What Happens when an Entire Country Legalizes Drugs?

Things actually get better. As the article itself suggests:

Life in Casal Ventoso, Lisbon’s troubled neighborhood, has improved. And new research, published in the British Journal of Criminology, documents just how much things have changed in Portugal. Coauthors Caitlin Elizabeth Hughes and Alex Stevens report a 63 percent increase in the number of Portuguese drug users in treatment and, shortly after the reforms took hold, a 499 percent increase in the amount of drugs seized — indications, the authors argue, that police officers, freed up from focusing on small-time possession, have been able to target big-time traffickers while drug addicts, no longer in danger of going to prison, have been able to get the help they need.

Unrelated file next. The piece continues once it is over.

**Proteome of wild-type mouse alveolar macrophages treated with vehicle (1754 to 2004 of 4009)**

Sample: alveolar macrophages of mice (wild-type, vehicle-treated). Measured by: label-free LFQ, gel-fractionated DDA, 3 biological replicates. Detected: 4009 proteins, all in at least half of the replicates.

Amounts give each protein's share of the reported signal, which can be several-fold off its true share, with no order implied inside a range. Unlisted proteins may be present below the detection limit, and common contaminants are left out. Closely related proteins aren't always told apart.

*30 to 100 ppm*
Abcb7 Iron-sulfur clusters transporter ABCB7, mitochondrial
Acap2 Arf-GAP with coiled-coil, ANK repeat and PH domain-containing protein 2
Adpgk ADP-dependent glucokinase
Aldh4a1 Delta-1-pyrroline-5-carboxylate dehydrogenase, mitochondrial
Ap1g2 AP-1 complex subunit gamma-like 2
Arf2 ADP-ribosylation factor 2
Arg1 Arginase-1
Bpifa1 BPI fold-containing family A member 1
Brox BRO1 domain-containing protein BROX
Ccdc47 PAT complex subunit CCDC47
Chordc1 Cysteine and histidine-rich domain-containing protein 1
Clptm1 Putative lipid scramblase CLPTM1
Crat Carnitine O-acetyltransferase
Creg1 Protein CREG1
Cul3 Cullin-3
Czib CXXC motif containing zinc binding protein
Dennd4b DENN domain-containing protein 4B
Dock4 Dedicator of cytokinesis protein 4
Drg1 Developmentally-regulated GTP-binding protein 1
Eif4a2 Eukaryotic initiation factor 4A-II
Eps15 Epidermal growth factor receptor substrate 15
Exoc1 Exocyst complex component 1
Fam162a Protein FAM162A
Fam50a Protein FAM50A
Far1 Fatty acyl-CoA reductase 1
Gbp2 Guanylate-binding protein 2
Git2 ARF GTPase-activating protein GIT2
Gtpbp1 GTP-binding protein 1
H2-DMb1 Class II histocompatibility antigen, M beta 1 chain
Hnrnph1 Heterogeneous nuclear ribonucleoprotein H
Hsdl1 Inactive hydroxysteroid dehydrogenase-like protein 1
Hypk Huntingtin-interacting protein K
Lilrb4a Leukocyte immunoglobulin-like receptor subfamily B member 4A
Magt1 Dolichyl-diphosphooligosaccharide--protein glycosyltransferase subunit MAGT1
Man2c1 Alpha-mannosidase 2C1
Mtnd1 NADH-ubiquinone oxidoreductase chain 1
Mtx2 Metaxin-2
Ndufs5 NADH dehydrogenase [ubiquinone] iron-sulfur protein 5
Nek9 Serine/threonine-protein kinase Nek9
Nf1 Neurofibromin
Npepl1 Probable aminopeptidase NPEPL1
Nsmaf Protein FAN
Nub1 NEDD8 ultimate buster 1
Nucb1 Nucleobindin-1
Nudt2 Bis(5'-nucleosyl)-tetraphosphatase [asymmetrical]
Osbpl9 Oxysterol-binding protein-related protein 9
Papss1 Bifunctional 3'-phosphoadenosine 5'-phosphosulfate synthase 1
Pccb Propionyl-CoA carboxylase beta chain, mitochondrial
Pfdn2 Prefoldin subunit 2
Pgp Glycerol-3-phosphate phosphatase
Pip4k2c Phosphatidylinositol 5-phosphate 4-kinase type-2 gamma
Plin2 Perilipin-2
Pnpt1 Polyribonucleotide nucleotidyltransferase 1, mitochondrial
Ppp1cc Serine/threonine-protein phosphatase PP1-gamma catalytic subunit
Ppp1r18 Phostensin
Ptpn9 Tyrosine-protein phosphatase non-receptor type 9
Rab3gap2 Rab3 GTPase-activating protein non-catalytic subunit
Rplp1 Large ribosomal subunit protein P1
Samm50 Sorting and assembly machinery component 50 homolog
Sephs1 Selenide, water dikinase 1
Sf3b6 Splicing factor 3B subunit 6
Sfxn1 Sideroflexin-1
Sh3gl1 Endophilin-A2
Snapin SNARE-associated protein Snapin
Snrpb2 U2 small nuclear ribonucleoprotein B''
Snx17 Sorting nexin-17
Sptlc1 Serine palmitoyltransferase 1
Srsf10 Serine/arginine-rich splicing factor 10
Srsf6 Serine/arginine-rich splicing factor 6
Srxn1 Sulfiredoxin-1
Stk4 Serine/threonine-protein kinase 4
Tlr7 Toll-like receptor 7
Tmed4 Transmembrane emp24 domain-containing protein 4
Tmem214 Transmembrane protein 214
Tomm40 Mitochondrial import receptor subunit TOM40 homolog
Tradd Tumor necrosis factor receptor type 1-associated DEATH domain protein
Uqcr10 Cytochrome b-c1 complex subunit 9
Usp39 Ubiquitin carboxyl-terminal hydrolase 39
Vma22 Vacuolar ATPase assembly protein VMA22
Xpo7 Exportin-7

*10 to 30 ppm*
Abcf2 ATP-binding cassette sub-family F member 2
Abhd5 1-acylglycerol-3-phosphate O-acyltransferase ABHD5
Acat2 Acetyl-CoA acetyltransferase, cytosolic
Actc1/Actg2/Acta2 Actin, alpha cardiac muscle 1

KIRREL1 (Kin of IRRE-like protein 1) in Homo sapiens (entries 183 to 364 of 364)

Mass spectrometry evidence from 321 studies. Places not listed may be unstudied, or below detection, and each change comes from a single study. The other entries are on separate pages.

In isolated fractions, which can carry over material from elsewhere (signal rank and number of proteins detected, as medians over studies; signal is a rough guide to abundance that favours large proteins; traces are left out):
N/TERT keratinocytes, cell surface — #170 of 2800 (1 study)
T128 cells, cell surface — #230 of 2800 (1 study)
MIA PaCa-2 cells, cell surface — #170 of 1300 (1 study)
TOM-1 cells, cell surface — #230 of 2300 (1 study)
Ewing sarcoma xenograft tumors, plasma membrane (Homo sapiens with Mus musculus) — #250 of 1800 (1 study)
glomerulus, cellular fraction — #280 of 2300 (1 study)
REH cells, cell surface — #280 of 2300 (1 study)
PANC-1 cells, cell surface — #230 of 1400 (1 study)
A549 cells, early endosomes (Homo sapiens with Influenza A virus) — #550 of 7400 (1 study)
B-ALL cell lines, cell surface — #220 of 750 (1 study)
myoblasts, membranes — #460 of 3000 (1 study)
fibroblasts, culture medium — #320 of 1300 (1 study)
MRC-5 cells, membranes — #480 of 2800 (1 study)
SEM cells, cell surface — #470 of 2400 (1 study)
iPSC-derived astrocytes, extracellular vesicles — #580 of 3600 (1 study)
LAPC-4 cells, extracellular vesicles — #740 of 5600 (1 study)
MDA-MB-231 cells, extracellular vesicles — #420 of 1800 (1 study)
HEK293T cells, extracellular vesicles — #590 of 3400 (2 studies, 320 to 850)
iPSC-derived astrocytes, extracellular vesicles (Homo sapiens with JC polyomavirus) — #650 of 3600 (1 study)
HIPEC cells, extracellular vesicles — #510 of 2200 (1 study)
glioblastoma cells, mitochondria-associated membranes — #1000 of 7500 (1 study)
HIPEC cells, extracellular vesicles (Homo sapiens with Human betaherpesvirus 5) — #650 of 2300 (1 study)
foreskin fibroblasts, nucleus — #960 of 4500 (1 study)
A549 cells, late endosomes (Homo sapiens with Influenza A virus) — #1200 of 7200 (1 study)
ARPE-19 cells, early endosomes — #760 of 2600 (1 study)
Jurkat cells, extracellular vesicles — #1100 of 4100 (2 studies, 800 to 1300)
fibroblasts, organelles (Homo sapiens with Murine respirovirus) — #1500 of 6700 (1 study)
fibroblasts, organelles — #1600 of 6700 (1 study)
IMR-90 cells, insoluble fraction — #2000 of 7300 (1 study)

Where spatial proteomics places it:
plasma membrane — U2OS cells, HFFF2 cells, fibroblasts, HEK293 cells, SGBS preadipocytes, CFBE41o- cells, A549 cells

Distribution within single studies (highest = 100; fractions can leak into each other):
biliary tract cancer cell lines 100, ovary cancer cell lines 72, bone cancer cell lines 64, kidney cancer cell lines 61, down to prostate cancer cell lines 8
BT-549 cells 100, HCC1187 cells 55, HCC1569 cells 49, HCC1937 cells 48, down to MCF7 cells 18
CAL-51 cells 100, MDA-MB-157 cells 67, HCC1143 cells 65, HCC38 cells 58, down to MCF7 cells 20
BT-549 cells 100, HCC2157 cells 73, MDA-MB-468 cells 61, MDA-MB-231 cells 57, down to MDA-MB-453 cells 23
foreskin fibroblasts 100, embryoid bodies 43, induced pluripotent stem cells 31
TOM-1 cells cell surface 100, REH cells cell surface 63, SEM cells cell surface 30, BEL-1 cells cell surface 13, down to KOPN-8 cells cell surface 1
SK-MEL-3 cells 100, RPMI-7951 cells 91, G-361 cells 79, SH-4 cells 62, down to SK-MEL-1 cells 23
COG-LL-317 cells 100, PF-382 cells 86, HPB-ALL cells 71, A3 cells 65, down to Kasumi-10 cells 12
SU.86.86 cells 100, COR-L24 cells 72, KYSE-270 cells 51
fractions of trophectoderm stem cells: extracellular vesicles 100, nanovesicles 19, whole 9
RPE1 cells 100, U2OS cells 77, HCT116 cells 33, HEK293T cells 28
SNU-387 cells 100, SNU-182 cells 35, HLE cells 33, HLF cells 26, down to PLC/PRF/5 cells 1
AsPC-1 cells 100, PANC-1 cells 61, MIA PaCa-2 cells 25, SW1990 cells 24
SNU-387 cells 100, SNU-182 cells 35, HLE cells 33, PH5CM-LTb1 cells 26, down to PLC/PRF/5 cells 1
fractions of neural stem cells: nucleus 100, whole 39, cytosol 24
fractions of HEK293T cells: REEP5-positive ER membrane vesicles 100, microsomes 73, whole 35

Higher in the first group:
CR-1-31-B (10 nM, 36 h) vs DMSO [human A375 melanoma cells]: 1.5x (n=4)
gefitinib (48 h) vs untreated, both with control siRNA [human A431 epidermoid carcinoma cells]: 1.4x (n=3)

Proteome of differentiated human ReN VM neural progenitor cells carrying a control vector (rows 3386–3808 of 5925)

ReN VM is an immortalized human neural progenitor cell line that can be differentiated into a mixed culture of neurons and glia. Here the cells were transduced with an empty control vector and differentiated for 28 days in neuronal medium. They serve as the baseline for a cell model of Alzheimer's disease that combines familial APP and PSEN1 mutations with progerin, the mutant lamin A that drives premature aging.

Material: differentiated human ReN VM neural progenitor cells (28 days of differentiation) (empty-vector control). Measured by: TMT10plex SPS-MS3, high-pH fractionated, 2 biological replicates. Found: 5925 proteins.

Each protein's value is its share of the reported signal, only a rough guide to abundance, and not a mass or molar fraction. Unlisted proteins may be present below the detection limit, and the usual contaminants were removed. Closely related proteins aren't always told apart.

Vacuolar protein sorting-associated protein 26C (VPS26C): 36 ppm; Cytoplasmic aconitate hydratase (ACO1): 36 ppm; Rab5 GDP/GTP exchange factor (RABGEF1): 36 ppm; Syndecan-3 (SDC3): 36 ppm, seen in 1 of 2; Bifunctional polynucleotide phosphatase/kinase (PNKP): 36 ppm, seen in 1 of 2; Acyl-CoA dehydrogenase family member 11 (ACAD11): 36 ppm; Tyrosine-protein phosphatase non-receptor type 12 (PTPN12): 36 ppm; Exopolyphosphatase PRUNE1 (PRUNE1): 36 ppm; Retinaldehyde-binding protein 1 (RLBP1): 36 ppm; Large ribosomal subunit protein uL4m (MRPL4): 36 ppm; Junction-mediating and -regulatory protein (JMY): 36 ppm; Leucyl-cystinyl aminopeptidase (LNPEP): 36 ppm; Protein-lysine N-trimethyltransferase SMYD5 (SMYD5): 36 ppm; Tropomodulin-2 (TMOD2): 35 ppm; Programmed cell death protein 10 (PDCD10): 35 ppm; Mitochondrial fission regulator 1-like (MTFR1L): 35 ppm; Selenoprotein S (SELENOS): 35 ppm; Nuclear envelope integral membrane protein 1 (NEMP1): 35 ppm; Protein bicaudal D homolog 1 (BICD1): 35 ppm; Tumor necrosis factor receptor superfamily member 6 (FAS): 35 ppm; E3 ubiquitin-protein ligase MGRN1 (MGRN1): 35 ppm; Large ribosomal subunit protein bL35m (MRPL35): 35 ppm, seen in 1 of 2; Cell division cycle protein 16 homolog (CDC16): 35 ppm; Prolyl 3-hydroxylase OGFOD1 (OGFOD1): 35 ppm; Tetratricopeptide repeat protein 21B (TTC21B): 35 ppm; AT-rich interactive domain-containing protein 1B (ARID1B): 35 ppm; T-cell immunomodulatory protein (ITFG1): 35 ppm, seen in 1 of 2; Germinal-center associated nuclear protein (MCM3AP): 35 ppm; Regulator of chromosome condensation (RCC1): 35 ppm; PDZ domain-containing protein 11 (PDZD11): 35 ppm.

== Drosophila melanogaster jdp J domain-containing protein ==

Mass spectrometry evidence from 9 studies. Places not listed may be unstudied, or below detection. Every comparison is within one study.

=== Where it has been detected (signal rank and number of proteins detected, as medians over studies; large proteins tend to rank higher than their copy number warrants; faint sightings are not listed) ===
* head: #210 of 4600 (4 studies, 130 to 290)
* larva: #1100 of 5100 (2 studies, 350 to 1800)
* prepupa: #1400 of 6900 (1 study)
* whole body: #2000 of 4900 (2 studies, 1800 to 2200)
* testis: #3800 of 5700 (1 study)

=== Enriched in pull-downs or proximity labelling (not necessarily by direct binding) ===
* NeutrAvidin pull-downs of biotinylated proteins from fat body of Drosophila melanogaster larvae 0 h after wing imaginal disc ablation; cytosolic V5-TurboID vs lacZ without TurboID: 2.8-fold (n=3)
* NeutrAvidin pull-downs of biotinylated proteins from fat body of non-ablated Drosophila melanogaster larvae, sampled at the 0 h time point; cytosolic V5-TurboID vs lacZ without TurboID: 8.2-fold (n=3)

I’m still waiting on why we need this “War on Drugs.”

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About shaunmiller

I am a Ph. D student at Marquette University. The primary purpose of this blog is to get my ideas out there, and then have other people scrutinize, critique, build upon, and systematize beliefs. This blog will sometimes pertain to what I'm learning in my classes, but it will occasionally deal with non-classroom issues that I'm thinking about as well.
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